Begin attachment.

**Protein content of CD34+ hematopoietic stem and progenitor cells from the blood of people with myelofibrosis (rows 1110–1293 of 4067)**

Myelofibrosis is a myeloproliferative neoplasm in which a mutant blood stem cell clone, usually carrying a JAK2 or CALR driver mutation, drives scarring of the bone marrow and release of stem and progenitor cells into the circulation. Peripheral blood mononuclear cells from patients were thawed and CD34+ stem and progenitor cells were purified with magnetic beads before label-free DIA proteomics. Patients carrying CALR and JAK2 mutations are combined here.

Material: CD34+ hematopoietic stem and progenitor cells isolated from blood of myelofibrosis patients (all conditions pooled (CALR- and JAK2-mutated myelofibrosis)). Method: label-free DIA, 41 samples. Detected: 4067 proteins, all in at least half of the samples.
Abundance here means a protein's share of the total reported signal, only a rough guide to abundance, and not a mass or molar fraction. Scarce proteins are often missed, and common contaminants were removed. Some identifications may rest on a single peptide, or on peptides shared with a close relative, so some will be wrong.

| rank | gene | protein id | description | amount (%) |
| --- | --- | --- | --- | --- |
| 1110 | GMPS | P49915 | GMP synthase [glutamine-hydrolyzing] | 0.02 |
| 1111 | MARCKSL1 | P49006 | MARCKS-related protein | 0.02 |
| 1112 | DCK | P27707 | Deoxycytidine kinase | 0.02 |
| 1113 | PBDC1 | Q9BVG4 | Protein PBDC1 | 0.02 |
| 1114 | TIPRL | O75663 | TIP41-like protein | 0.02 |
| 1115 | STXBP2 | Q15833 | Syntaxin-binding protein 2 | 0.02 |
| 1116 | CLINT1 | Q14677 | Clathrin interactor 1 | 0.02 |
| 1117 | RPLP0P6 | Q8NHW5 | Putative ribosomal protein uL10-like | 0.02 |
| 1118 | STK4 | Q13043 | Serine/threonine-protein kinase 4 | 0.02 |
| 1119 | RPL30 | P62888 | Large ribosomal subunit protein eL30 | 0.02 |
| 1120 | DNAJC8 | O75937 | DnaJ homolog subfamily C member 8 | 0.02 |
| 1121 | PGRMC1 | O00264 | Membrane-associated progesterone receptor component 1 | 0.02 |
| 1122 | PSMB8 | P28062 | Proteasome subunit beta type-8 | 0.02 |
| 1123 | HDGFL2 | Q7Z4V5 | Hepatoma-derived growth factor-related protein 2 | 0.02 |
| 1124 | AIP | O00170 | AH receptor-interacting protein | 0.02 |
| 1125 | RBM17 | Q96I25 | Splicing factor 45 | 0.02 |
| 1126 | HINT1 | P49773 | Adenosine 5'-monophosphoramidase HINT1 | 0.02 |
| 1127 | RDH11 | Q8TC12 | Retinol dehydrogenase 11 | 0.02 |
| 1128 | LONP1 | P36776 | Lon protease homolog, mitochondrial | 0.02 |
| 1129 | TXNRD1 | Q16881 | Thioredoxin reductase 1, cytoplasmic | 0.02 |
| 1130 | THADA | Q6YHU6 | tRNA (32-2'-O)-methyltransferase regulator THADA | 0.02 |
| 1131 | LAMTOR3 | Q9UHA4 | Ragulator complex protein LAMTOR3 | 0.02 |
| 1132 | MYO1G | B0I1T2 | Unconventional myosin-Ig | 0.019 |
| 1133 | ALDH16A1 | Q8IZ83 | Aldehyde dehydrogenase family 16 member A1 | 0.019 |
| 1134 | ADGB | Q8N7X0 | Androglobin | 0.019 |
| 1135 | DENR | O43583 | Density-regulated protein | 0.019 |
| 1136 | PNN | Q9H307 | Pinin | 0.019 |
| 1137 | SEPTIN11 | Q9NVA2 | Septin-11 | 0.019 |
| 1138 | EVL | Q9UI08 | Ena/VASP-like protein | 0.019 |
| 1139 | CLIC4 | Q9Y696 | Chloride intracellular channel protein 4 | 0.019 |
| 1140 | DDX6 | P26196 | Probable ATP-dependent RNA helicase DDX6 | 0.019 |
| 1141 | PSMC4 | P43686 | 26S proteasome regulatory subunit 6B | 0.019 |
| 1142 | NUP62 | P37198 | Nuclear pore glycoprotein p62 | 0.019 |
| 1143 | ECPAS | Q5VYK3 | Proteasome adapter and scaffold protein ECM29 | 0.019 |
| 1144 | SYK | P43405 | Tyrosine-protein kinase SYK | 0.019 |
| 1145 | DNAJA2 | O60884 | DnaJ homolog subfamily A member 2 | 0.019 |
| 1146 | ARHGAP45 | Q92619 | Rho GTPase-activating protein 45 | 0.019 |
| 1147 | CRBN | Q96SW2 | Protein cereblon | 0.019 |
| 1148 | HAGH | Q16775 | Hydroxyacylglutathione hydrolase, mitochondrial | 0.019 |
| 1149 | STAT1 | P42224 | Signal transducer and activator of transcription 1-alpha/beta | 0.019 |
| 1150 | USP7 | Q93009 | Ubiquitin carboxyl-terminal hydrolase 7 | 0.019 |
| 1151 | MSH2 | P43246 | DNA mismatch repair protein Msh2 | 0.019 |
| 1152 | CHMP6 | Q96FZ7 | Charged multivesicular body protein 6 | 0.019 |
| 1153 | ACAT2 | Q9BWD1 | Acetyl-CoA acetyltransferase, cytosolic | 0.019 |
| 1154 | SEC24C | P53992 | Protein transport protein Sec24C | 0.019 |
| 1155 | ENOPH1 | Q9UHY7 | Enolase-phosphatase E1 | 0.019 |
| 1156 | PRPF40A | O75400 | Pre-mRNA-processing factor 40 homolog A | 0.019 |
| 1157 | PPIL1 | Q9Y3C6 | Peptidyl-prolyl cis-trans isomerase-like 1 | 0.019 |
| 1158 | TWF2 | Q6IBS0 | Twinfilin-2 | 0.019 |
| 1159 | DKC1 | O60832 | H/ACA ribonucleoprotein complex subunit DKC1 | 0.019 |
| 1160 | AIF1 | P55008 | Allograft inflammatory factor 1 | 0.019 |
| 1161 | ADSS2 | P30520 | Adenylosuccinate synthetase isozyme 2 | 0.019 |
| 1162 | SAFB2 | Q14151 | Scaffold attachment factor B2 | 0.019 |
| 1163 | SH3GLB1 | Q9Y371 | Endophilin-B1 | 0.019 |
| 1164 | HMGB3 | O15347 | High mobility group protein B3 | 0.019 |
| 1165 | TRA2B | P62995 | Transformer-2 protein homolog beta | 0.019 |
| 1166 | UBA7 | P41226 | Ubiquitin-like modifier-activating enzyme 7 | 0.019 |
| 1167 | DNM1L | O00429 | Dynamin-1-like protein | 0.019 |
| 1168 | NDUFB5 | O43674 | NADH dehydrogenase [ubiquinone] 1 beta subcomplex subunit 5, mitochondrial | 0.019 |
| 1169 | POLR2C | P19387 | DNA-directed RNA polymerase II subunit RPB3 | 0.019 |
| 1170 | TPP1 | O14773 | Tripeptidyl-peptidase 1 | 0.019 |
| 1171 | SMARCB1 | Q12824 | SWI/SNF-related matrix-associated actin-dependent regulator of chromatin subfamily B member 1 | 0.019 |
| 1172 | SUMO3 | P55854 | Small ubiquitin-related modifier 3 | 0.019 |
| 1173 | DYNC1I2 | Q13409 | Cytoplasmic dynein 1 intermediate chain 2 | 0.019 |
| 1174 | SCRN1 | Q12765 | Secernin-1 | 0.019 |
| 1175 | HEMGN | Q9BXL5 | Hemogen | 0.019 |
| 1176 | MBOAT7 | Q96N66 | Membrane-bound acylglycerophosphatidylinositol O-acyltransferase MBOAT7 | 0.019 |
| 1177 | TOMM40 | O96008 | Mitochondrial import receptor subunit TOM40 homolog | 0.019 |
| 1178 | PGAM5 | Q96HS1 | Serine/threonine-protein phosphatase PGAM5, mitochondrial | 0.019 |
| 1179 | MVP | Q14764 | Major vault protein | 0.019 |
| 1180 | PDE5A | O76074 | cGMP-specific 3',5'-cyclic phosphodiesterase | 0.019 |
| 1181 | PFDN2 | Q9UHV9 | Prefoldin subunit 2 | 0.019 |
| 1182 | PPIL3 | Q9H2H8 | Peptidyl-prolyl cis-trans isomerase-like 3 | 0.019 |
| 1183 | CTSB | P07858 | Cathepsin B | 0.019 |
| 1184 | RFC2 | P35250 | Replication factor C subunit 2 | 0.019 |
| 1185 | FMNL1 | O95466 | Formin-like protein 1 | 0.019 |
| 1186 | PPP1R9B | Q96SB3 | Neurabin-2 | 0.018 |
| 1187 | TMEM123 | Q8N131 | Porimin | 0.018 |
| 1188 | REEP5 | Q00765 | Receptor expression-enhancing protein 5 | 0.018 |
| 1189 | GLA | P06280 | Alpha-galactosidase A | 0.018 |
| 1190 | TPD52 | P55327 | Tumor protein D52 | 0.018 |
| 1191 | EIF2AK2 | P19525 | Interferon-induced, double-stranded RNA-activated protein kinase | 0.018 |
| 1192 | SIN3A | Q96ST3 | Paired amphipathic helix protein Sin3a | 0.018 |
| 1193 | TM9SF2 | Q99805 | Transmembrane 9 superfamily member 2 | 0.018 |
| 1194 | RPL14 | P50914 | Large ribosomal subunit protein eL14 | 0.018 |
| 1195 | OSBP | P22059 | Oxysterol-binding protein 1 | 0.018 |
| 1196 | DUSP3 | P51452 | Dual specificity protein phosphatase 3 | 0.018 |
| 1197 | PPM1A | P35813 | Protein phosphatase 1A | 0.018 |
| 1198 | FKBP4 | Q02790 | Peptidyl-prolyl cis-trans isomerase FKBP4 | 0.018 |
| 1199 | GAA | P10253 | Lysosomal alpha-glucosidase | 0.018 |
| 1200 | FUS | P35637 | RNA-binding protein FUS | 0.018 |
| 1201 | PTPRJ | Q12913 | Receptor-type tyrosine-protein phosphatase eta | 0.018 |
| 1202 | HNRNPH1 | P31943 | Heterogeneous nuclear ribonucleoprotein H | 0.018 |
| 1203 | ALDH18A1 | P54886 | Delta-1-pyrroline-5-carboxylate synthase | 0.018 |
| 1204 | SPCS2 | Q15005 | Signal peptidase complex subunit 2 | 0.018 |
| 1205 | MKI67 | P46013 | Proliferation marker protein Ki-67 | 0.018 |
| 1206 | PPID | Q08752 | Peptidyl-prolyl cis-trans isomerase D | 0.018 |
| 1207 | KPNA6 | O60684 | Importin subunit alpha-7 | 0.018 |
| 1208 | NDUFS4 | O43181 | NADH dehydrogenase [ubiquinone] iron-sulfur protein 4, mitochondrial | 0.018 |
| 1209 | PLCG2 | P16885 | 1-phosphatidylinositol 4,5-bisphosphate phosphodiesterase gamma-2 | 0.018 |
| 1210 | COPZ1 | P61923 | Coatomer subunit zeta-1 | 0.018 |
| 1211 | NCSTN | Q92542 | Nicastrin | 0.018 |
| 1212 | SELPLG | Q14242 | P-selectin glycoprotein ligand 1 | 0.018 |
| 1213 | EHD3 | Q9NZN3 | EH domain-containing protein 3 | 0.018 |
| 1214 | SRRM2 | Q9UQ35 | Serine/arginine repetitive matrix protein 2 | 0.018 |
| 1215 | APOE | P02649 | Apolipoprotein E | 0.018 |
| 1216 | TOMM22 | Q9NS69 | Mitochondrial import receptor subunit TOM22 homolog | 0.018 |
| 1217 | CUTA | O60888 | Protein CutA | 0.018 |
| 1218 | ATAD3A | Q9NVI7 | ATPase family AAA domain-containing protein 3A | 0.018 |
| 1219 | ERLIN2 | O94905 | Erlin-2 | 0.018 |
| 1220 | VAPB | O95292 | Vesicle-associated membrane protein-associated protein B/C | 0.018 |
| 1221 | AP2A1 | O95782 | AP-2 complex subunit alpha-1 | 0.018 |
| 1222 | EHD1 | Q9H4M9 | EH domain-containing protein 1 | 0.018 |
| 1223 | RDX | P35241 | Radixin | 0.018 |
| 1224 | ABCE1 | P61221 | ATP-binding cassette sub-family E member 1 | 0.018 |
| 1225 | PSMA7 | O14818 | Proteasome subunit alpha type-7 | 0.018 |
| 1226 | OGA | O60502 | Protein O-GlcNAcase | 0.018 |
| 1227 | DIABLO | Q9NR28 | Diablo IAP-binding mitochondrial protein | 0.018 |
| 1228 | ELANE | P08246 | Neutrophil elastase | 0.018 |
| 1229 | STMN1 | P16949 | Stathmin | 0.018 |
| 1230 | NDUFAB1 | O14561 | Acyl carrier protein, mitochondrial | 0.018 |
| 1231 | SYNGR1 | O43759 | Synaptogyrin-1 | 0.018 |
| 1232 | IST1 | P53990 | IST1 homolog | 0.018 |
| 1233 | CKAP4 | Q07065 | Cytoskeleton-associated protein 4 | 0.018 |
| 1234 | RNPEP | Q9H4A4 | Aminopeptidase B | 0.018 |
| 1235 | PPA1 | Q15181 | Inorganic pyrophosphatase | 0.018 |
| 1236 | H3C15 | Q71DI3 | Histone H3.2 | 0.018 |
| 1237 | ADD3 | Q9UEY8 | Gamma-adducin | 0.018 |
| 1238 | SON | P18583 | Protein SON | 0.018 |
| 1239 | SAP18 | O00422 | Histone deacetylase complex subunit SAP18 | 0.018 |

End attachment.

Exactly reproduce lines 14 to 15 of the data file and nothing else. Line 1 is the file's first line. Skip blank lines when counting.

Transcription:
| 1117 | RPLP0P6 | Q8NHW5 | Putative ribosomal protein uL10-like | 0.02 |
| 1118 | STK4 | Q13043 | Serine/threonine-protein kinase 4 | 0.02 |